Sunday, January 30, 2011

Housepoet's Famous Lactation Boosting Oatmeal, Chocolate Chip & Flaxseed cookies

Housepoet's Famous Lactation Boosting Oatmeal, Chocolate Chip & Flaxseed cookies
Serves: 6 dozen cookies
Preparation time: 15 minutes

* 1 cup butter or marg
* 1 cup sugar
* 1 cup brown sugar
* 4 tablespoons water
* 2 tablespoons flaxseed meal (can be found at any local health food store)
* 2 large eggs
* 1 teaspoon vanilla
* 2 cups flour
* 1 teaspoon baking soda
* 1 teaspoon salt
* 3 cups oats, thick cut if you can get them
* 1 cup or more chocolate chips
* 2 tablespoons of brewers yeast* (be generous) (IT MUST BE BREWERS YEAST, NO SUBSTITUTIONS)

* Preheat oven at 375 degrees F.
* Mix together 2 tablespoons of flaxseed meal and water, set aside for 3-5 minutes.
* Cream (beat well) margarine and sugar. Add eggs one at a time, mix well. Stir flaxseed mixture and add with vanilla to the margarine mix. Beat until blended.
* Sift together dry ingredients, except oats and chips. Add to margarine mixture. Stir in oats then chips.
* Scoop or drop onto baking sheet, preferably lined with parchment or silpat. The dough is a little crumbly, so it helps to use a scoop.
* Bake 8-12 minutes, depending on size of cookies.

I used to bake mine into a slice, so much easier! 

Friday, January 28, 2011

Moving House

We are in the process of moving house, I will update everyone when we have moved, unless I get a spare few mins to do a post.



Monday, January 24, 2011

Commenting vs. Questioning ~ Speech Therapy

It is very common for parents to ask their child lots of questions to reassure themselves that their child is listening and understanding, or sometimes just to get a response. However, when you continuously bombard a child with direct questions, you limit their ability to express themselves as you are always in control of the conversation. Children also begin to tune out when they are constantly asked questions and some even become withdrawn, as they dislike being pressured to speak. Excessive questioning often stops the natural flow of conversation and the questions tend to require your child to give only yes/no or one-word answers.

By trying to alter your communication style to include more commenting and less questioning you take the pressure off your child and give them more natural opportunities to communicate with you. By commenting on what your child is doing and then waiting, you create a natural opportunity for your child to respond without pressure. This can initially be very tricky to do if you are used to asking a lot of questions!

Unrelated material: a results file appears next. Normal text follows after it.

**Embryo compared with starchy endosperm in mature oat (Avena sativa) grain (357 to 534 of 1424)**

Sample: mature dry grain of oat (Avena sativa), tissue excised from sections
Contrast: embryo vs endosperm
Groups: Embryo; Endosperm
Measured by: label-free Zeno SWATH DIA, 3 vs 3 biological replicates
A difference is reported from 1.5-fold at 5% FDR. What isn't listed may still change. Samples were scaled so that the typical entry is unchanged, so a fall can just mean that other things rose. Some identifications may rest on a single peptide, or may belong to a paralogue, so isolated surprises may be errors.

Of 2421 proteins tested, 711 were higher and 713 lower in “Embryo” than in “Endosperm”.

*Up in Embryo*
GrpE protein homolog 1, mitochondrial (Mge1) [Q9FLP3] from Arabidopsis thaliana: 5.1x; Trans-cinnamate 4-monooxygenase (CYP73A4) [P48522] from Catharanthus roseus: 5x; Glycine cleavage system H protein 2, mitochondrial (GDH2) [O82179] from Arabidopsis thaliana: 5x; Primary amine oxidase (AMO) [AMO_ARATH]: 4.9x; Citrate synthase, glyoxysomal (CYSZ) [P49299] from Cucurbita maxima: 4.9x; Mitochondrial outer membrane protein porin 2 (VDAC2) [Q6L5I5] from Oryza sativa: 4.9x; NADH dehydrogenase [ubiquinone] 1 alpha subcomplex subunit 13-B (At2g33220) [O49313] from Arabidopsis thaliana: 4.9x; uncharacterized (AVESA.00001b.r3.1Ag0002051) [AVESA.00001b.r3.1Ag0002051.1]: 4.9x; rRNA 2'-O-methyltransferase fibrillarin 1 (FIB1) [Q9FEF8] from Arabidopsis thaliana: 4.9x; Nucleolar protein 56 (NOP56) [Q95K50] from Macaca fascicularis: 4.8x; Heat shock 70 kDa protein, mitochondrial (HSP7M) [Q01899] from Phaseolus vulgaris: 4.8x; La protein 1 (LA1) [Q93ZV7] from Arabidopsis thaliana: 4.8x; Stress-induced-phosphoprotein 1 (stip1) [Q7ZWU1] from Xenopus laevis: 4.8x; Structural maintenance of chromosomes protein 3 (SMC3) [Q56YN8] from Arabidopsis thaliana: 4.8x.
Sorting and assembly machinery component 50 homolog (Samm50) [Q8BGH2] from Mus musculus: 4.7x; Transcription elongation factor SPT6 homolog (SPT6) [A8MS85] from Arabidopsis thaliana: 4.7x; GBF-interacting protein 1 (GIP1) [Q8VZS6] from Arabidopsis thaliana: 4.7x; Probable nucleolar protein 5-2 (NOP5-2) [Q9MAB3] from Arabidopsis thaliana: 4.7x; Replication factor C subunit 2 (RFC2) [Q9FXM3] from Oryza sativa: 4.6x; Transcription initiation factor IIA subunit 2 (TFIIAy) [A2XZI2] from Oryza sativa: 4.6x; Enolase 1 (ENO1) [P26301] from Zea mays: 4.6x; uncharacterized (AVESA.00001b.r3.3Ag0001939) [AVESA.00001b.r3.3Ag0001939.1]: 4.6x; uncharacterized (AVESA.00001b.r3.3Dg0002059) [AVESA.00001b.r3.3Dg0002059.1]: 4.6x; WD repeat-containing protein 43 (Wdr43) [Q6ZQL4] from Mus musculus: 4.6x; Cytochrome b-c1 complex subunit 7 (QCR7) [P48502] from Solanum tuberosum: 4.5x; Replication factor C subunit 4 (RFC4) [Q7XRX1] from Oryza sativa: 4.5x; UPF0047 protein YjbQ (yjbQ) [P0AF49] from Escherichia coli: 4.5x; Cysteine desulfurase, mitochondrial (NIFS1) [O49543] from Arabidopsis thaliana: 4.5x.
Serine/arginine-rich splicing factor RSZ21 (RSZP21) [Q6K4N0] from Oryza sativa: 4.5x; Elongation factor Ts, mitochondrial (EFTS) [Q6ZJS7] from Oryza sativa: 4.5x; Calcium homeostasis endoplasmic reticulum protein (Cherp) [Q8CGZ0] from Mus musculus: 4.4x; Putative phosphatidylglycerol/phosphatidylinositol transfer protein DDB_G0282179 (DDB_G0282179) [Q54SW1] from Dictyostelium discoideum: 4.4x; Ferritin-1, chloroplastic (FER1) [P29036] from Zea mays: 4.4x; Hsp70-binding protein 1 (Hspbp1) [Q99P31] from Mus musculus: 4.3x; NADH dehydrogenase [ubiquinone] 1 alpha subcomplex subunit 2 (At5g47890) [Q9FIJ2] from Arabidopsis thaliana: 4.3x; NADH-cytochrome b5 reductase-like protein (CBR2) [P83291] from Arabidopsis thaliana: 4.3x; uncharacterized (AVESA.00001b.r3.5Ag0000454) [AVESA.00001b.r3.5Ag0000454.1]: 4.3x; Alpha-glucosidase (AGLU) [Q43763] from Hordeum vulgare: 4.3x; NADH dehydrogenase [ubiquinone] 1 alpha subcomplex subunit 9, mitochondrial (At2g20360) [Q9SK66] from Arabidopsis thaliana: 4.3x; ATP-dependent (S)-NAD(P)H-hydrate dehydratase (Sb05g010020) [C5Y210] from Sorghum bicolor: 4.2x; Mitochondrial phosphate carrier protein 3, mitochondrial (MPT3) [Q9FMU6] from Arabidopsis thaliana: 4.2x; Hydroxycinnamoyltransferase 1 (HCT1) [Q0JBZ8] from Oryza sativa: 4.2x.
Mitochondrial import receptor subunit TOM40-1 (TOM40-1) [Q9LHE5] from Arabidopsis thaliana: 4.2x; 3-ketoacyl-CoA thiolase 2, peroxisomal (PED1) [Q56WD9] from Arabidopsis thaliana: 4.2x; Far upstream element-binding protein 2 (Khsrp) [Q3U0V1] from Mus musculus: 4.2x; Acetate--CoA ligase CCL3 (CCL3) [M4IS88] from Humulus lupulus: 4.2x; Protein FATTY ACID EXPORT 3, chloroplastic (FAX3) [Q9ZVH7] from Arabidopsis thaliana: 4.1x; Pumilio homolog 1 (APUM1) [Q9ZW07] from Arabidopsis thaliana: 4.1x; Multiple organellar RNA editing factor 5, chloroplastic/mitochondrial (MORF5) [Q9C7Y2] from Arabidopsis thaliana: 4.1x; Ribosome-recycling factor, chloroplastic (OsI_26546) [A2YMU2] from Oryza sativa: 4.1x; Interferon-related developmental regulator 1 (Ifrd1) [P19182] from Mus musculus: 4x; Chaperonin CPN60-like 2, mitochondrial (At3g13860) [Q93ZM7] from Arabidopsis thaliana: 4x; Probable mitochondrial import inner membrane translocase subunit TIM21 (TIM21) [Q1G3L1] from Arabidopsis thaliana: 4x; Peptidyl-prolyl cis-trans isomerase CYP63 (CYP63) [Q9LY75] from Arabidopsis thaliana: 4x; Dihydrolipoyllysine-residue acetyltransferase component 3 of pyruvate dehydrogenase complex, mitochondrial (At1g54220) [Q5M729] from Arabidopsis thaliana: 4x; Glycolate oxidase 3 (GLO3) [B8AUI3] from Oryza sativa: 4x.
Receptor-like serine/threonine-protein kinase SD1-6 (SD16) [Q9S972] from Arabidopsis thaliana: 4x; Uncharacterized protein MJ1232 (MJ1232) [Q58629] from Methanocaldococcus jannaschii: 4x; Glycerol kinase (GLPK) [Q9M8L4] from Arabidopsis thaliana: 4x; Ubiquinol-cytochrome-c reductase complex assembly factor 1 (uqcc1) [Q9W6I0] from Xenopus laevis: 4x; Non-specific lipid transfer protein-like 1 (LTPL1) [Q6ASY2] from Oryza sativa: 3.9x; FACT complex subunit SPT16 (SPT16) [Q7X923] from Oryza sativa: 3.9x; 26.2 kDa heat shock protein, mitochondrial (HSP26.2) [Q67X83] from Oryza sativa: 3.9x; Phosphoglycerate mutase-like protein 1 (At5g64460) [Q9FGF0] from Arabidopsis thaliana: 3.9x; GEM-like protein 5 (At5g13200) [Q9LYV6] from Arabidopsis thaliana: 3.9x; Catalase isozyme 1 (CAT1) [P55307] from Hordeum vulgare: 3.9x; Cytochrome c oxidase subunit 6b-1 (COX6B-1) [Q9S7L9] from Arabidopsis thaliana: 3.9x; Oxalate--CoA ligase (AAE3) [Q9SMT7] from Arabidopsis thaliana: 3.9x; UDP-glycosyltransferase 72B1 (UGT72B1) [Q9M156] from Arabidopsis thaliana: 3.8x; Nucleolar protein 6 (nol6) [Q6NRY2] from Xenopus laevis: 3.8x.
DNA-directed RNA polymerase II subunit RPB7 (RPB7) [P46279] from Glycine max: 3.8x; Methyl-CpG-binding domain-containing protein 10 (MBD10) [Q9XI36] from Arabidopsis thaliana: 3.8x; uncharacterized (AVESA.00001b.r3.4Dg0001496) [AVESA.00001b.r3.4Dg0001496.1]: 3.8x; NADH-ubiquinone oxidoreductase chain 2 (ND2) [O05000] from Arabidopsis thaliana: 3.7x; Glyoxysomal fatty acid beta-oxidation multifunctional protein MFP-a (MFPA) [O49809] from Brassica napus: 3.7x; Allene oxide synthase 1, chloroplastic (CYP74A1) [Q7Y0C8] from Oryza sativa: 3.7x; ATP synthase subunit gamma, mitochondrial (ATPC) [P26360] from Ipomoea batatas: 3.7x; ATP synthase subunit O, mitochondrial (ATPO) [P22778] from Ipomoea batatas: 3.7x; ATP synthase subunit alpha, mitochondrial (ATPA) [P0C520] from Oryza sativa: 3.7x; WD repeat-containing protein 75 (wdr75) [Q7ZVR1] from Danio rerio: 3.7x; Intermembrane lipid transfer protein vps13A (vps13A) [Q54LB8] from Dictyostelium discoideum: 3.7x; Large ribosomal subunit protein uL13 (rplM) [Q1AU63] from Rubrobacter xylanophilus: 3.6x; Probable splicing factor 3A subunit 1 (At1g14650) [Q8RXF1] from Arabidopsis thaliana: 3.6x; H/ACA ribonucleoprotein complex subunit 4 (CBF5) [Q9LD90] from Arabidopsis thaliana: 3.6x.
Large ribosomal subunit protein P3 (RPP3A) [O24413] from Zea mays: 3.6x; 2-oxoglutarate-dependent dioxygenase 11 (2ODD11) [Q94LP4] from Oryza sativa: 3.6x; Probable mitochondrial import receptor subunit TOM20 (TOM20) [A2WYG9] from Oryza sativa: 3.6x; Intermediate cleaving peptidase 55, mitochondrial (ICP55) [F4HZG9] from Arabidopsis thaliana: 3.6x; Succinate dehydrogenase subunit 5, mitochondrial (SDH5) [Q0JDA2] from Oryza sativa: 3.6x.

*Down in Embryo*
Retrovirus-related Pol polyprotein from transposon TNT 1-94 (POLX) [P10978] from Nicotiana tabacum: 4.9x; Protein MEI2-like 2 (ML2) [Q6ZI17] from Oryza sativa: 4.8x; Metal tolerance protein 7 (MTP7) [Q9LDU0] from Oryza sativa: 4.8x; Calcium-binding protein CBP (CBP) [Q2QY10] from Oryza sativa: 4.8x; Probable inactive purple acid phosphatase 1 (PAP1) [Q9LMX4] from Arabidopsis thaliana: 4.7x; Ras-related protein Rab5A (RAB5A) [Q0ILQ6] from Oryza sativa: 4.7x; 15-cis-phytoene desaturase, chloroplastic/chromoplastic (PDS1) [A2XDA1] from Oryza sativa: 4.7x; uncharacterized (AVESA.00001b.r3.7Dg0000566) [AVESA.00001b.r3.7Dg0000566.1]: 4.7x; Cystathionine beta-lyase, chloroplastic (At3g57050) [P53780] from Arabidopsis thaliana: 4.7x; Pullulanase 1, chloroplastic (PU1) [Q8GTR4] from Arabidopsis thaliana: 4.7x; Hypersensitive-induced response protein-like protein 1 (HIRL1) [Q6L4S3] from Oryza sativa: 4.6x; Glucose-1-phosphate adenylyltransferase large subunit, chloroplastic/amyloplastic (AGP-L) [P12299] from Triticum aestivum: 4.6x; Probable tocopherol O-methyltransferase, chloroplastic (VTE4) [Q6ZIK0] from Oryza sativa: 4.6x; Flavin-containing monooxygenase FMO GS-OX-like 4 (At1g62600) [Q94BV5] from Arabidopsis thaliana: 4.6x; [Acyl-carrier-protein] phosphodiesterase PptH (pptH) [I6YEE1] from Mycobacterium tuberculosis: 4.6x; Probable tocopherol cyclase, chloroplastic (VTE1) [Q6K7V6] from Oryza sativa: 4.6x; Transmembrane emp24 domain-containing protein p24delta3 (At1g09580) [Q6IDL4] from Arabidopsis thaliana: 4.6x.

Playing with a puzzle
Parent: “what’s that?”
Child: “cat”
Parent: “what’s this?”
Child: “dog”
Parent: “what does the dog say?”
Child: “woof woof”
Parents: “what’s this?”
Child: (ignores yet another question)

Playing with a puzzle
Parent: “oh, dog, you’ve got the dog”
Child: “dog”
Parent: “dog, a big dog, woof woof”
Child: “dog woof woof”
Parent: “yes, dog goes woof woof, put in, put in dog”
Child: “put in”

Try to limit the questions you ask to good questions. A good question can be a powerful conversational hook. It often takes a conscious effort to ask a good question that encourages your child to share his experiences with you. Good questions must be sincere and appropriate to your child’s level. This includes questions that:
* Show your interest and allow your child to lead. For example: “what next?”
* Allow your child to make choices or decisions. For example: “do you want juice or milk?”
* Extend your child’s thinking. For example: “what’s happening?” or “how does it work?”

Information in this handout compiled from: Manolson, Ayala (1992). It takes two to talk: a parent’s guide to helping children communicate. Toronto: The Hanen Centre.
Handed out by the Speech Therapy Department at Northam Regional Hospital.

Saturday, January 22, 2011

Imitation and Silly Sounds ~ Speech Therapy

An essential part of learning to communicate is learning to ‘do as others do’. Learning to imitate others is an important skill as it forms the basis of learning. Encouraging your child to copy words is an important step in learning language as children generally imitate words a number of times before they will begin using them on their own. However, before children learn to imitate words, they first need to learn to copy actions and then sounds.

In order to teach imitation of actions you will initially need to imitate behaviours demonstrated by your child. For example: If they bang a toy against the table, imitate their action, and pause. Wait to see if they have another turn. Copy the action again, and then introduce a new action to see if they will imitate. You can use hand over hand to help your child imitate your actions at first and begin doing it on their own. Nursery rhymes are a great way of teaching actions and lots of fun too!

Actions you can target include:
* Banging hands on table
* Copying actions in favourite nursery rhymes
* Sticking out your tongues
* Waving goodbye
* Banging on a drum
* Clapping hands
* Pushing a car